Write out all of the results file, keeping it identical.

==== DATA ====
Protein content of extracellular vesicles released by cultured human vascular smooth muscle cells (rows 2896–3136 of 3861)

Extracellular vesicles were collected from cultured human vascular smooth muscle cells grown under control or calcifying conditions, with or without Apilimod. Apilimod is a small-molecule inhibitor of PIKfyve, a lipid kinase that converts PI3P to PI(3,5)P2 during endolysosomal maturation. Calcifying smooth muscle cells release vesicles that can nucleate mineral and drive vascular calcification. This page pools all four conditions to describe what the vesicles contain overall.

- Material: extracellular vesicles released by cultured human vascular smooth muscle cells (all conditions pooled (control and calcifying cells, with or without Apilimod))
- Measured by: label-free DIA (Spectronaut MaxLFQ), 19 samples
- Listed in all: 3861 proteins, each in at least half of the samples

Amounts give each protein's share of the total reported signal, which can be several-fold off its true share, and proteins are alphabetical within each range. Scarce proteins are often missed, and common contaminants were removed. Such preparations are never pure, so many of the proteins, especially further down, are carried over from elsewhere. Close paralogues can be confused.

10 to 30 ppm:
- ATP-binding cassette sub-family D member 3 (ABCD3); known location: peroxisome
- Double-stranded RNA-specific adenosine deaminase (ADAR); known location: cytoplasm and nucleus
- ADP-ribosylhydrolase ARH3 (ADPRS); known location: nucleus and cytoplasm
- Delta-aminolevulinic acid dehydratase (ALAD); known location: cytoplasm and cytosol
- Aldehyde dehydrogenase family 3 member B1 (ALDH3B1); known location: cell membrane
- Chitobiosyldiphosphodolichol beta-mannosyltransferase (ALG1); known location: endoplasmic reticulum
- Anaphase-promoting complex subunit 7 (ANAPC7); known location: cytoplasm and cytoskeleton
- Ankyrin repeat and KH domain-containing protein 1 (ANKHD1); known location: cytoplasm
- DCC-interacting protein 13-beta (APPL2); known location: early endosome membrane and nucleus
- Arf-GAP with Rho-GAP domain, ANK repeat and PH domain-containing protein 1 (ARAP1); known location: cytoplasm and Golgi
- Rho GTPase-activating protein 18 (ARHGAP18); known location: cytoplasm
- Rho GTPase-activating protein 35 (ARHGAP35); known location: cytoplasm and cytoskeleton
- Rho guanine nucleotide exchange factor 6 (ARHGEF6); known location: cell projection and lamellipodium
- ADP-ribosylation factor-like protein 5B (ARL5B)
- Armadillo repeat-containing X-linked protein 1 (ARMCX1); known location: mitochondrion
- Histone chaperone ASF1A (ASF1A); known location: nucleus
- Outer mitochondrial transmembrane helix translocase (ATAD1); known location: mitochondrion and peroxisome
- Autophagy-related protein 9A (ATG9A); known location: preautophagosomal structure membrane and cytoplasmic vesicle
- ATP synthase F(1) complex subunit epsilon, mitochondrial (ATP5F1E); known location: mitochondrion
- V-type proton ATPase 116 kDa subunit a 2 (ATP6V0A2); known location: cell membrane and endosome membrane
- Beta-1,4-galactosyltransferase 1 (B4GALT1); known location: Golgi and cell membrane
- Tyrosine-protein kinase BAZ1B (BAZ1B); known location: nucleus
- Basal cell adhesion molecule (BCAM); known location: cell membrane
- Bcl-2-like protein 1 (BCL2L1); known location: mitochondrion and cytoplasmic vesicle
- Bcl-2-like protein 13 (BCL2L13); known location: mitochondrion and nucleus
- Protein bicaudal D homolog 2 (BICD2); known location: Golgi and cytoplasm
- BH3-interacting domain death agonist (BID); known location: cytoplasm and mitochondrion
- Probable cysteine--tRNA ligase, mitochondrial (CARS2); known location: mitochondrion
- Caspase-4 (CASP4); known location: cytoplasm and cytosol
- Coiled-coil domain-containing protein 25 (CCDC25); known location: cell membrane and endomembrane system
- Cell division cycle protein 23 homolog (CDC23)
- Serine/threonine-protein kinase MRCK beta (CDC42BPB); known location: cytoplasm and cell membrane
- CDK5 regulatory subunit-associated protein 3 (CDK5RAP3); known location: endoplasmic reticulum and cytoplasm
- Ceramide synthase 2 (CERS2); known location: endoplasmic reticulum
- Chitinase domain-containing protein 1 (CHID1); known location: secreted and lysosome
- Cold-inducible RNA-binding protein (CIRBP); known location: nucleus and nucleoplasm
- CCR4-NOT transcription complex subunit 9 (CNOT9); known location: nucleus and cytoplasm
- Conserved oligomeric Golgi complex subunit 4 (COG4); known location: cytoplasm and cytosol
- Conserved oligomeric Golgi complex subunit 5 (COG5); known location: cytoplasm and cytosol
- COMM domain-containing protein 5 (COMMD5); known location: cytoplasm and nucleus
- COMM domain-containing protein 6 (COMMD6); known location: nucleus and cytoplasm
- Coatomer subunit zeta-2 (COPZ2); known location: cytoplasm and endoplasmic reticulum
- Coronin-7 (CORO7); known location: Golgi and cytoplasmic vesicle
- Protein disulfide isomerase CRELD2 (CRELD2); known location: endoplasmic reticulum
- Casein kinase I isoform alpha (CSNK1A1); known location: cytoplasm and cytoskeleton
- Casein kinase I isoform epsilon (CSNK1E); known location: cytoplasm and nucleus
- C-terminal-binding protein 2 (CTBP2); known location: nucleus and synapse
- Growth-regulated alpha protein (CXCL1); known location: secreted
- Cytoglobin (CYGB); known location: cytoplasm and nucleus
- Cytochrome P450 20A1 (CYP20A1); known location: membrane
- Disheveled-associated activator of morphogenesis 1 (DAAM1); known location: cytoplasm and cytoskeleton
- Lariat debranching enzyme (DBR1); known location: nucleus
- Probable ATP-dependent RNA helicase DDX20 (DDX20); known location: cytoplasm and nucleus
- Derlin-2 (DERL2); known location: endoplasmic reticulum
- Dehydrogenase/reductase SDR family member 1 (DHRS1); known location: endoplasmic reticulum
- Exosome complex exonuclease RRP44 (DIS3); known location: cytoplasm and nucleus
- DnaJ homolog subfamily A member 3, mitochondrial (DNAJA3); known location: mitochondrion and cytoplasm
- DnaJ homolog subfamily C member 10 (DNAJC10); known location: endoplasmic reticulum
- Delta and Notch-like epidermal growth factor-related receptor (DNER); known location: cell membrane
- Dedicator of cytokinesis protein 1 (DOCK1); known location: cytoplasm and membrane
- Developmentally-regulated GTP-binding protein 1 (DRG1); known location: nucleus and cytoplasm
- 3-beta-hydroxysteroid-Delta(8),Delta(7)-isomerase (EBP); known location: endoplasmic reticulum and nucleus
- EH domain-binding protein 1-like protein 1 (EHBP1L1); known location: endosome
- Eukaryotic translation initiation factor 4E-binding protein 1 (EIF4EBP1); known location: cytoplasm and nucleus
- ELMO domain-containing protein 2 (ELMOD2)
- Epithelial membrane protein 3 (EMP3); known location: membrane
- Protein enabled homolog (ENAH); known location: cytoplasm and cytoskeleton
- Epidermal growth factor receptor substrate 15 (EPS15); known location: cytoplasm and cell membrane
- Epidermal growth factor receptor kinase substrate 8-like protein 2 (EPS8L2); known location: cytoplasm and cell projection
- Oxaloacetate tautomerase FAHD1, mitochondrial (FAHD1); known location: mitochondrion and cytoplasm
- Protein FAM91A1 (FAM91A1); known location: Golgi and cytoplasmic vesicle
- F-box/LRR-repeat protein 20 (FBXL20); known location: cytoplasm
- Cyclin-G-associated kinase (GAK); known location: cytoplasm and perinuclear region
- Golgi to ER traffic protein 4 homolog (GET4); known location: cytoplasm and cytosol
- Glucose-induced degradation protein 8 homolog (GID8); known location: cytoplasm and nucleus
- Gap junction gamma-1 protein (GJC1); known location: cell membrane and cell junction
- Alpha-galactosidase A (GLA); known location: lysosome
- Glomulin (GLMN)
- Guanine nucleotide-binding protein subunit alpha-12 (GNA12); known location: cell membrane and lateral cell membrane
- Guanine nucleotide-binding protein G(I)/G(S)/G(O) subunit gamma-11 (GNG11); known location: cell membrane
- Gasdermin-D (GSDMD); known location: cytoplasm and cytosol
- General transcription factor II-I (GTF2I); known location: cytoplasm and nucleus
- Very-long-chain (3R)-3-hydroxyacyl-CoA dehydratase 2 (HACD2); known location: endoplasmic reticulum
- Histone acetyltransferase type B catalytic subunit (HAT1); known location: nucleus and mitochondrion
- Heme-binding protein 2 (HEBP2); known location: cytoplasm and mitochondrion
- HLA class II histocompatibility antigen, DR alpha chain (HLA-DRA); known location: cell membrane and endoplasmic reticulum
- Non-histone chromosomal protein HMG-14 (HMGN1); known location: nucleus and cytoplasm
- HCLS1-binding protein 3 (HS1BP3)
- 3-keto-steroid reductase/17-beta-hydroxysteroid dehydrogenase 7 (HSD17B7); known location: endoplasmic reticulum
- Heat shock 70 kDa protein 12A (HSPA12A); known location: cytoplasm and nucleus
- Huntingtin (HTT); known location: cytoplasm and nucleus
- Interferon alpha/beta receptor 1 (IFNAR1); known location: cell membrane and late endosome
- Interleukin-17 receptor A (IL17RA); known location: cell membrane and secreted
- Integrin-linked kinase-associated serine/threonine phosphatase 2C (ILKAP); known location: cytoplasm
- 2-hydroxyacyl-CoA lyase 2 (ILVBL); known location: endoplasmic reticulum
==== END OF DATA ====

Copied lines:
Protein content of extracellular vesicles released by cultured human vascular smooth muscle cells (rows 2896–3136 of 3861)

Extracellular vesicles were collected from cultured human vascular smooth muscle cells grown under control or calcifying conditions, with or without Apilimod. Apilimod is a small-molecule inhibitor of PIKfyve, a lipid kinase that converts PI3P to PI(3,5)P2 during endolysosomal maturation. Calcifying smooth muscle cells release vesicles that can nucleate mineral and drive vascular calcification. This page pools all four conditions to describe what the vesicles contain overall.

- Material: extracellular vesicles released by cultured human vascular smooth muscle cells (all conditions pooled (control and calcifying cells, with or without Apilimod))
- Measured by: label-free DIA (Spectronaut MaxLFQ), 19 samples
- Listed in all: 3861 proteins, each in at least half of the samples

Amounts give each protein's share of the total reported signal, which can be several-fold off its true share, and proteins are alphabetical within each range. Scarce proteins are often missed, and common contaminants were removed. Such preparations are never pure, so many of the proteins, especially further down, are carried over from elsewhere. Close paralogues can be confused.

10 to 30 ppm:
- ATP-binding cassette sub-family D member 3 (ABCD3); known location: peroxisome
- Double-stranded RNA-specific adenosine deaminase (ADAR); known location: cytoplasm and nucleus
- ADP-ribosylhydrolase ARH3 (ADPRS); known location: nucleus and cytoplasm
- Delta-aminolevulinic acid dehydratase (ALAD); known location: cytoplasm and cytosol
- Aldehyde dehydrogenase family 3 member B1 (ALDH3B1); known location: cell membrane
- Chitobiosyldiphosphodolichol beta-mannosyltransferase (ALG1); known location: endoplasmic reticulum
- Anaphase-promoting complex subunit 7 (ANAPC7); known location: cytoplasm and cytoskeleton
- Ankyrin repeat and KH domain-containing protein 1 (ANKHD1); known location: cytoplasm
- DCC-interacting protein 13-beta (APPL2); known location: early endosome membrane and nucleus
- Arf-GAP with Rho-GAP domain, ANK repeat and PH domain-containing protein 1 (ARAP1); known location: cytoplasm and Golgi
- Rho GTPase-activating protein 18 (ARHGAP18); known location: cytoplasm
- Rho GTPase-activating protein 35 (ARHGAP35); known location: cytoplasm and cytoskeleton
- Rho guanine nucleotide exchange factor 6 (ARHGEF6); known location: cell projection and lamellipodium
- ADP-ribosylation factor-like protein 5B (ARL5B)
- Armadillo repeat-containing X-linked protein 1 (ARMCX1); known location: mitochondrion
- Histone chaperone ASF1A (ASF1A); known location: nucleus
- Outer mitochondrial transmembrane helix translocase (ATAD1); known location: mitochondrion and peroxisome
- Autophagy-related protein 9A (ATG9A); known location: preautophagosomal structure membrane and cytoplasmic vesicle
- ATP synthase F(1) complex subunit epsilon, mitochondrial (ATP5F1E); known location: mitochondrion
- V-type proton ATPase 116 kDa subunit a 2 (ATP6V0A2); known location: cell membrane and endosome membrane
- Beta-1,4-galactosyltransferase 1 (B4GALT1); known location: Golgi and cell membrane
- Tyrosine-protein kinase BAZ1B (BAZ1B); known location: nucleus
- Basal cell adhesion molecule (BCAM); known location: cell membrane
- Bcl-2-like protein 1 (BCL2L1); known location: mitochondrion and cytoplasmic vesicle
- Bcl-2-like protein 13 (BCL2L13); known location: mitochondrion and nucleus
- Protein bicaudal D homolog 2 (BICD2); known location: Golgi and cytoplasm
- BH3-interacting domain death agonist (BID); known location: cytoplasm and mitochondrion
- Probable cysteine--tRNA ligase, mitochondrial (CARS2); known location: mitochondrion
- Caspase-4 (CASP4); known location: cytoplasm and cytosol
- Coiled-coil domain-containing protein 25 (CCDC25); known location: cell membrane and endomembrane system
- Cell division cycle protein 23 homolog (CDC23)
- Serine/threonine-protein kinase MRCK beta (CDC42BPB); known location: cytoplasm and cell membrane
- CDK5 regulatory subunit-associated protein 3 (CDK5RAP3); known location: endoplasmic reticulum and cytoplasm
- Ceramide synthase 2 (CERS2); known location: endoplasmic reticulum
- Chitinase domain-containing protein 1 (CHID1); known location: secreted and lysosome
- Cold-inducible RNA-binding protein (CIRBP); known location: nucleus and nucleoplasm
- CCR4-NOT transcription complex subunit 9 (CNOT9); known location: nucleus and cytoplasm
- Conserved oligomeric Golgi complex subunit 4 (COG4); known location: cytoplasm and cytosol
- Conserved oligomeric Golgi complex subunit 5 (COG5); known location: cytoplasm and cytosol
- COMM domain-containing protein 5 (COMMD5); known location: cytoplasm and nucleus
- COMM domain-containing protein 6 (COMMD6); known location: nucleus and cytoplasm
- Coatomer subunit zeta-2 (COPZ2); known location: cytoplasm and endoplasmic reticulum
- Coronin-7 (CORO7); known location: Golgi and cytoplasmic vesicle
- Protein disulfide isomerase CRELD2 (CRELD2); known location: endoplasmic reticulum
- Casein kinase I isoform alpha (CSNK1A1); known location: cytoplasm and cytoskeleton
- Casein kinase I isoform epsilon (CSNK1E); known location: cytoplasm and nucleus
- C-terminal-binding protein 2 (CTBP2); known location: nucleus and synapse
- Growth-regulated alpha protein (CXCL1); known location: secreted
- Cytoglobin (CYGB); known location: cytoplasm and nucleus
- Cytochrome P450 20A1 (CYP20A1); known location: membrane
- Disheveled-associated activator of morphogenesis 1 (DAAM1); known location: cytoplasm and cytoskeleton
- Lariat debranching enzyme (DBR1); known location: nucleus
- Probable ATP-dependent RNA helicase DDX20 (DDX20); known location: cytoplasm and nucleus
- Derlin-2 (DERL2); known location: endoplasmic reticulum
- Dehydrogenase/reductase SDR family member 1 (DHRS1); known location: endoplasmic reticulum
- Exosome complex exonuclease RRP44 (DIS3); known location: cytoplasm and nucleus
- DnaJ homolog subfamily A member 3, mitochondrial (DNAJA3); known location: mitochondrion and cytoplasm
- DnaJ homolog subfamily C member 10 (DNAJC10); known location: endoplasmic reticulum
- Delta and Notch-like epidermal growth factor-related receptor (DNER); known location: cell membrane
- Dedicator of cytokinesis protein 1 (DOCK1); known location: cytoplasm and membrane
- Developmentally-regulated GTP-binding protein 1 (DRG1); known location: nucleus and cytoplasm
- 3-beta-hydroxysteroid-Delta(8),Delta(7)-isomerase (EBP); known location: endoplasmic reticulum and nucleus
- EH domain-binding protein 1-like protein 1 (EHBP1L1); known location: endosome
- Eukaryotic translation initiation factor 4E-binding protein 1 (EIF4EBP1); known location: cytoplasm and nucleus
- ELMO domain-containing protein 2 (ELMOD2)
- Epithelial membrane protein 3 (EMP3); known location: membrane
- Protein enabled homolog (ENAH); known location: cytoplasm and cytoskeleton
- Epidermal growth factor receptor substrate 15 (EPS15); known location: cytoplasm and cell membrane
- Epidermal growth factor receptor kinase substrate 8-like protein 2 (EPS8L2); known location: cytoplasm and cell projection
- Oxaloacetate tautomerase FAHD1, mitochondrial (FAHD1); known location: mitochondrion and cytoplasm
- Protein FAM91A1 (FAM91A1); known location: Golgi and cytoplasmic vesicle
- F-box/LRR-repeat protein 20 (FBXL20); known location: cytoplasm
- Cyclin-G-associated kinase (GAK); known location: cytoplasm and perinuclear region
- Golgi to ER traffic protein 4 homolog (GET4); known location: cytoplasm and cytosol
- Glucose-induced degradation protein 8 homolog (GID8); known location: cytoplasm and nucleus
- Gap junction gamma-1 protein (GJC1); known location: cell membrane and cell junction
- Alpha-galactosidase A (GLA); known location: lysosome
- Glomulin (GLMN)
- Guanine nucleotide-binding protein subunit alpha-12 (GNA12); known location: cell membrane and lateral cell membrane
- Guanine nucleotide-binding protein G(I)/G(S)/G(O) subunit gamma-11 (GNG11); known location: cell membrane
- Gasdermin-D (GSDMD); known location: cytoplasm and cytosol
- General transcription factor II-I (GTF2I); known location: cytoplasm and nucleus
- Very-long-chain (3R)-3-hydroxyacyl-CoA dehydratase 2 (HACD2); known location: endoplasmic reticulum
- Histone acetyltransferase type B catalytic subunit (HAT1); known location: nucleus and mitochondrion
- Heme-binding protein 2 (HEBP2); known location: cytoplasm and mitochondrion
- HLA class II histocompatibility antigen, DR alpha chain (HLA-DRA); known location: cell membrane and endoplasmic reticulum
- Non-histone chromosomal protein HMG-14 (HMGN1); known location: nucleus and cytoplasm
- HCLS1-binding protein 3 (HS1BP3)
- 3-keto-steroid reductase/17-beta-hydroxysteroid dehydrogenase 7 (HSD17B7); known location: endoplasmic reticulum
- Heat shock 70 kDa protein 12A (HSPA12A); known location: cytoplasm and nucleus
- Huntingtin (HTT); known location: cytoplasm and nucleus
- Interferon alpha/beta receptor 1 (IFNAR1); known location: cell membrane and late endosome
- Interleukin-17 receptor A (IL17RA); known location: cell membrane and secreted
- Integrin-linked kinase-associated serine/threonine phosphatase 2C (ILKAP); known location: cytoplasm
- 2-hydroxyacyl-CoA lyase 2 (ILVBL); known location: endoplasmic reticulum